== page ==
It has been more than half a century since a drug has been approved specifically to treat lupus, but it looks like patients and investors won't have to wait much longer. A Food and Drug Administration advisory panel voted 13 to 2 to recommend that the agency approve Human Genome Sciences'
The FDA's goal for making its decision -- a PDUFA date -- is Dec. 9. That's only three weeks away, so the agency may take a bit of extra time making its final decision. The FDA gave Benlysta a priority review -- six months instead of the traditional 10 months -- so a few extra days or weeks won't hurt anything.
The FDA doesn't have to follow its panel's recommendation -- just ask InterMune
Of course, there's always the risk that the FDA might have a problem with manufacturing or the REMS, but those are usually easy to fix. It doesn't look like Human Genome Sciences and Glaxo are going to have to run a new clinical trial to satisfy the FDA, which would be a longer delay for sure.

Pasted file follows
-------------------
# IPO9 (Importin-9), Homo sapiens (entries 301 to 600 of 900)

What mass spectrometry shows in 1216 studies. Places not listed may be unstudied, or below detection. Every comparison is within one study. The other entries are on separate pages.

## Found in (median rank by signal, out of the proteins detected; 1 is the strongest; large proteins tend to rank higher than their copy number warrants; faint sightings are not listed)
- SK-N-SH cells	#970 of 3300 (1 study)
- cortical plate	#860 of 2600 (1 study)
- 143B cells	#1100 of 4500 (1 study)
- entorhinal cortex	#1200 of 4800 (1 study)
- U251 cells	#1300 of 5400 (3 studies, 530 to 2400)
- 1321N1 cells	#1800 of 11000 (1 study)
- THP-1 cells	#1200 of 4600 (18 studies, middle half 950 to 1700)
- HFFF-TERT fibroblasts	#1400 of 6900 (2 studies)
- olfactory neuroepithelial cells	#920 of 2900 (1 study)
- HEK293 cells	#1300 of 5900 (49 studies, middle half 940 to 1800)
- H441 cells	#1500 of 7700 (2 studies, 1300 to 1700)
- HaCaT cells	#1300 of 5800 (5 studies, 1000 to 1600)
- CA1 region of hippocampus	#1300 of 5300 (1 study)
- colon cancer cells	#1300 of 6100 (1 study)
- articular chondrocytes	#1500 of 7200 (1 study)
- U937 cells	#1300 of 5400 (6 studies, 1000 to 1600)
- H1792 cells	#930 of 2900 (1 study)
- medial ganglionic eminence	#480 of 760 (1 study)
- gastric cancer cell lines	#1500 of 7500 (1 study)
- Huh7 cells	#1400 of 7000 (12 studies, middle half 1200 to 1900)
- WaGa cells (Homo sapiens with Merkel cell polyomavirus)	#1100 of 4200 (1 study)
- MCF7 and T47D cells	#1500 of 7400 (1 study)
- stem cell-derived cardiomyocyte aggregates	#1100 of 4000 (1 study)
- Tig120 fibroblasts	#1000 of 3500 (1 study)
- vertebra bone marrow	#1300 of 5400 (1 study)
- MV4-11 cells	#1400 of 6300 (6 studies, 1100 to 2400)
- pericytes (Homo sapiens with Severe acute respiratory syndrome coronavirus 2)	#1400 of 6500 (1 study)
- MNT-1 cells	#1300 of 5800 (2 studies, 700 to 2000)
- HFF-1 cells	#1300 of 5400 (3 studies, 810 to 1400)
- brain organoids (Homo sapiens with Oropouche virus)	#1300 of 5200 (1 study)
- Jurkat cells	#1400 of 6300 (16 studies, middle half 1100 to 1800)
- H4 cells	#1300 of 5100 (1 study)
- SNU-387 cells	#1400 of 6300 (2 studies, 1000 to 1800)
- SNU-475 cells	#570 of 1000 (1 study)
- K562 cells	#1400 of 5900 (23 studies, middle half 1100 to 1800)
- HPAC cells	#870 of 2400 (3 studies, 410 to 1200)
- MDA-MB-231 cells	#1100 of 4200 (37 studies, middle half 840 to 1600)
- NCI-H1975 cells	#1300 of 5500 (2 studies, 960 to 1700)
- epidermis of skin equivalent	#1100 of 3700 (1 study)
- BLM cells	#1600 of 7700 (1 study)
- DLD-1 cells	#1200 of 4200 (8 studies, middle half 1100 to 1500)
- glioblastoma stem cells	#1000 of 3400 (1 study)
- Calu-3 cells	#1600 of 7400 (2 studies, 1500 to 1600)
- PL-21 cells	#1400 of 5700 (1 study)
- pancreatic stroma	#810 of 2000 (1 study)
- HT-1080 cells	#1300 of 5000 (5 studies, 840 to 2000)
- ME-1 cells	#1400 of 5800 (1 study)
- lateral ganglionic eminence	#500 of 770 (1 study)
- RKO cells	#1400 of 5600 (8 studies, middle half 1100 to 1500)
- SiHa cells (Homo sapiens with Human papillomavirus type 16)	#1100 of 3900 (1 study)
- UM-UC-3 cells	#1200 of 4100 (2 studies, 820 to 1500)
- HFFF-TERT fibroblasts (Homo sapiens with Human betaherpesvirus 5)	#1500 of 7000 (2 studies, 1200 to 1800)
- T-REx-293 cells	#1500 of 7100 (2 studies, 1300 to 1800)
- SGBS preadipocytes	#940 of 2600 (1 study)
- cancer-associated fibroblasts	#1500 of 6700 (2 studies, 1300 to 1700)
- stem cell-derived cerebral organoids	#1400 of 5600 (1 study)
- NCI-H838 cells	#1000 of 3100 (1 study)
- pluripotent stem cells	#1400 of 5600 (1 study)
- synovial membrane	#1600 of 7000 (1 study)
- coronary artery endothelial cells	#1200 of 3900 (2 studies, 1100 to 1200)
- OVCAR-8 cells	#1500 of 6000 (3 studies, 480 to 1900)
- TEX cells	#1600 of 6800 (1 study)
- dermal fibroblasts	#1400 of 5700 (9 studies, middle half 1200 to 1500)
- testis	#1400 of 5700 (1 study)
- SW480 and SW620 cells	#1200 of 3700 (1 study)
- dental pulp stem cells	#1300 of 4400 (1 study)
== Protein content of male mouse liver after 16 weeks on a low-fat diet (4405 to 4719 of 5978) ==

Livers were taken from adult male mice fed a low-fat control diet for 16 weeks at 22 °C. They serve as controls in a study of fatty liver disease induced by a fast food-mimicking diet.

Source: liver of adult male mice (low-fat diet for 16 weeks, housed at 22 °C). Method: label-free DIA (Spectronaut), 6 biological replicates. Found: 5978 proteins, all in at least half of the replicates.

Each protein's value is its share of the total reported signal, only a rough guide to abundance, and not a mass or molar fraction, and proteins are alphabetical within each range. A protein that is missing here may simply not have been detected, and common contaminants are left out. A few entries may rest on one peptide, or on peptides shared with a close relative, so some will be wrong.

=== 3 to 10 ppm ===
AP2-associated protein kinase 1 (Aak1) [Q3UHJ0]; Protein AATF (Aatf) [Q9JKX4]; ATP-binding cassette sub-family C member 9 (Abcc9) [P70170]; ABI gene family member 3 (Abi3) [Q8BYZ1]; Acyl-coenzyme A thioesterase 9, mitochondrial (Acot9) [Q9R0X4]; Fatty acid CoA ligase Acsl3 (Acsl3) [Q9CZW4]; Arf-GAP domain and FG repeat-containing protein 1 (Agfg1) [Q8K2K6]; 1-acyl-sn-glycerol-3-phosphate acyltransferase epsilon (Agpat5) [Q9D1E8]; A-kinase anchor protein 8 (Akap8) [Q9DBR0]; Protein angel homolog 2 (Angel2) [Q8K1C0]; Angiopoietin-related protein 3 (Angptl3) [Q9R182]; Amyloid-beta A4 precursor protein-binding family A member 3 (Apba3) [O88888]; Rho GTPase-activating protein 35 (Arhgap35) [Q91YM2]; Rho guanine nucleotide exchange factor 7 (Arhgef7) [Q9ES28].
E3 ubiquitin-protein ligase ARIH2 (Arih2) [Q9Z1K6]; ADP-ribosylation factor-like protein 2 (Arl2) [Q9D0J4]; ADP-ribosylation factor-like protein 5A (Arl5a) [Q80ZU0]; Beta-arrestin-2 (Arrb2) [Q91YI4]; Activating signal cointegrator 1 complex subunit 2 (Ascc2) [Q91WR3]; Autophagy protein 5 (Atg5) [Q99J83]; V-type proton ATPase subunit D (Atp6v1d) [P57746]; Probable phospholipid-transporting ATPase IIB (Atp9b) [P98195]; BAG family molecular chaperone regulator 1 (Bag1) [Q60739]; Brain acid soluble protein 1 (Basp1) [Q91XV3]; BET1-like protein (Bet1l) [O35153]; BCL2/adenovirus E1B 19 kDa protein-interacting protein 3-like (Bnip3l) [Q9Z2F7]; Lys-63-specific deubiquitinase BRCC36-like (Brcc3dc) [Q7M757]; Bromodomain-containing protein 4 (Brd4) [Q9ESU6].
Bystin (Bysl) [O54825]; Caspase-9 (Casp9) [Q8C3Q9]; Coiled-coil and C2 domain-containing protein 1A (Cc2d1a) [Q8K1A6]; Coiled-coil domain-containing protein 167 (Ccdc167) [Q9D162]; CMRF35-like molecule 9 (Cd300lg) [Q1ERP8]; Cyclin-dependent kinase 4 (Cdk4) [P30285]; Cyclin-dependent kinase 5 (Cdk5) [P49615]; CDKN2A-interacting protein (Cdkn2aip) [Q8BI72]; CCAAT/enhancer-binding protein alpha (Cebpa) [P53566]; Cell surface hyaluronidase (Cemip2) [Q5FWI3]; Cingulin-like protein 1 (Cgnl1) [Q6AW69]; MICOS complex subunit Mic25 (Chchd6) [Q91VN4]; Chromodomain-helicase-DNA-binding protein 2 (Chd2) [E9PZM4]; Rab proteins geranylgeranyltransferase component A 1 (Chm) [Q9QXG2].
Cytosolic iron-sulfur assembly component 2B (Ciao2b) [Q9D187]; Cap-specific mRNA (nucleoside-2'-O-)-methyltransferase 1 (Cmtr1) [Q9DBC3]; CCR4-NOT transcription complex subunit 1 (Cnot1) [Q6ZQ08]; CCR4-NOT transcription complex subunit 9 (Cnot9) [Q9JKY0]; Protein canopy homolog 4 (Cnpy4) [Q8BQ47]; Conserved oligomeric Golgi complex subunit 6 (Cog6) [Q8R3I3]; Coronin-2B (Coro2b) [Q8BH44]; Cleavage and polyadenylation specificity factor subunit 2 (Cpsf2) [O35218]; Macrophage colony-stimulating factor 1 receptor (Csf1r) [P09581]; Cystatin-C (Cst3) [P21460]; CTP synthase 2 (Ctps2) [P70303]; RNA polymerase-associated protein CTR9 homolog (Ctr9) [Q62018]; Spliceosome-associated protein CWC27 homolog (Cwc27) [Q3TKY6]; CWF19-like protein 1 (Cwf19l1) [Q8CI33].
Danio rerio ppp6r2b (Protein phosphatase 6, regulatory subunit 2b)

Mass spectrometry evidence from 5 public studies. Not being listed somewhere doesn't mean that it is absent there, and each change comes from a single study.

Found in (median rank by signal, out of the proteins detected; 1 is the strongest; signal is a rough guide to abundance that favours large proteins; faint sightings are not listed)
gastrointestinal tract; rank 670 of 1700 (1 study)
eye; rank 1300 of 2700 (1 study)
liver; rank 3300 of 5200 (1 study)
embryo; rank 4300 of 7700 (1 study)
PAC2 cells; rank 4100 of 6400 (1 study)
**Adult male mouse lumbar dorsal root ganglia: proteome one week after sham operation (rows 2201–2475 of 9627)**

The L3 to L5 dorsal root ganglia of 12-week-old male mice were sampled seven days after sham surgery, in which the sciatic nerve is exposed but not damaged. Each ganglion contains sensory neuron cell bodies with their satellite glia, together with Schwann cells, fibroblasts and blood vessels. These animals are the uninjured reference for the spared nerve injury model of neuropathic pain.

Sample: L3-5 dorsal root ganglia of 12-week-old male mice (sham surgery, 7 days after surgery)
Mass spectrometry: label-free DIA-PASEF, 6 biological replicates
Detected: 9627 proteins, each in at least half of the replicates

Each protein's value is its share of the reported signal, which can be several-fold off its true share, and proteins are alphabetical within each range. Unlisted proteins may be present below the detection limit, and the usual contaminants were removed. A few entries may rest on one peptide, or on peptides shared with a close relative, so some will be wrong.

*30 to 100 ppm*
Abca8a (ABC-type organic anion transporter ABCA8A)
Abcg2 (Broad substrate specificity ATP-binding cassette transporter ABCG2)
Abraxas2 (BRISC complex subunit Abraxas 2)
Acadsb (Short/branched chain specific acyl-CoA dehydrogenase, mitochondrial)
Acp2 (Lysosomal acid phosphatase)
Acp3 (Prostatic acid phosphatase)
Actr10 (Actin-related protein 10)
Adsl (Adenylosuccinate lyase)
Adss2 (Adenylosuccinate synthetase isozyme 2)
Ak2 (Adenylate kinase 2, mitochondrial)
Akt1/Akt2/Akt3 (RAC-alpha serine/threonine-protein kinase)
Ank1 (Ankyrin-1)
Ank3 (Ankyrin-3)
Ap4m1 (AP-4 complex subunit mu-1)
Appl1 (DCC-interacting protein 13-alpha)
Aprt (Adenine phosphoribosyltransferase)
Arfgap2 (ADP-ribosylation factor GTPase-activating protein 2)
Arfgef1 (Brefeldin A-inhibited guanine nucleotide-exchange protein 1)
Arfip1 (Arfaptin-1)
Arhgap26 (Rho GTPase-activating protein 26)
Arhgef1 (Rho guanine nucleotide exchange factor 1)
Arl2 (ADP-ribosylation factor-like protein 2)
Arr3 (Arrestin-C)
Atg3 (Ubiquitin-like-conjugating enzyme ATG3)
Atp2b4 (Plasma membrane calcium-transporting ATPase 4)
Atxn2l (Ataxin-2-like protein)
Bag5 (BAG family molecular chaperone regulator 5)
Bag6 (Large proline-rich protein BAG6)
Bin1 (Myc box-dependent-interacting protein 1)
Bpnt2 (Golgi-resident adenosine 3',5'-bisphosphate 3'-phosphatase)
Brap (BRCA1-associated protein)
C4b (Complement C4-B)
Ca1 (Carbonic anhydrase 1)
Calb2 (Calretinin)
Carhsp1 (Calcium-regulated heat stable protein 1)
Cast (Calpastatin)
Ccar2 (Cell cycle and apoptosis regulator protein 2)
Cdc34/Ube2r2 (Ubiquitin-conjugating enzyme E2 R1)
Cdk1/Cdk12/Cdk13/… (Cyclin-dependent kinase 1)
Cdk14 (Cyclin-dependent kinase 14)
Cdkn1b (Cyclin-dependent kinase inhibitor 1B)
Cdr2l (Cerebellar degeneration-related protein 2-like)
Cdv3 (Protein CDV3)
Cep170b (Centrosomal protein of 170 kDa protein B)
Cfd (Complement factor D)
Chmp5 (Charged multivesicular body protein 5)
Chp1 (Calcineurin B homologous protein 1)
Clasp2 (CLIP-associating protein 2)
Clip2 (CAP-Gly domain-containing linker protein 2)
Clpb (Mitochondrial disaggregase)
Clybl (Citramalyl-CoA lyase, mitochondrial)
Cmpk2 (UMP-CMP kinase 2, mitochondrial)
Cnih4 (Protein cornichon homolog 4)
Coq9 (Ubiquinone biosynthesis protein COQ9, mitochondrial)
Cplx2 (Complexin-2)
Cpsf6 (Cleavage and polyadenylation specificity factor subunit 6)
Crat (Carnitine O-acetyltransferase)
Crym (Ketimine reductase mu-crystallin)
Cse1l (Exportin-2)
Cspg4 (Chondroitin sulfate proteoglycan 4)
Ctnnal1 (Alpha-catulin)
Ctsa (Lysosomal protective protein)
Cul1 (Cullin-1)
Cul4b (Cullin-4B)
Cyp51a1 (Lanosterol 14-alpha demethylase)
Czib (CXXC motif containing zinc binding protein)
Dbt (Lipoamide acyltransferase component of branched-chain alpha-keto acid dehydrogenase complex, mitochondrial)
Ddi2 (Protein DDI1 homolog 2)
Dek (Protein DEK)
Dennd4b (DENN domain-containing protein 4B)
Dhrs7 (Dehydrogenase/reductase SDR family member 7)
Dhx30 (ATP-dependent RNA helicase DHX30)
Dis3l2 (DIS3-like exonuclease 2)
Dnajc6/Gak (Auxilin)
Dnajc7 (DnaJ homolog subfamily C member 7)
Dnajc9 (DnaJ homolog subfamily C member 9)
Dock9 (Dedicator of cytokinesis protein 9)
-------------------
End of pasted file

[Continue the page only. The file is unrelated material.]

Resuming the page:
That doesn't mean that you should necessarily jump into Human Genome Sciences. With the company's market cap of $4.7 billion, there are plenty of sales already baked into the stock price; investors seem to agree that an FDA approval is all but certain. Glaxo might be interested in acquiring the drugmaker to get full rights to Benlysta, but buying based on expecting an acquisition is a dangerous game to play.
Assuming Human Genome Sciences doesn't get acquired and Benlysta is eventually a blockbuster, there's some growth left, but the meteoritic increase we've seen since before Benlysta phase 3 trials were a success -- the shares traded below $1 in March 2009 -- certainly won't continue. If you're going to invest, consider Human Genome Sciences for a long-term hold.
The Fool owns shares of and has written covered calls on GlaxoSmithKline, which is a Motley Fool Global Gains selection. Try any of our Foolish newsletter services free for 30 days. We Fools may not all hold the same opinions, but we all believe that considering a diverse range of insights makes us better investors. The Motley Fool has a disclosure policy.
Fool contributor Brian Orelli, Ph.D., doesn't own shares of any company mentioned in this article.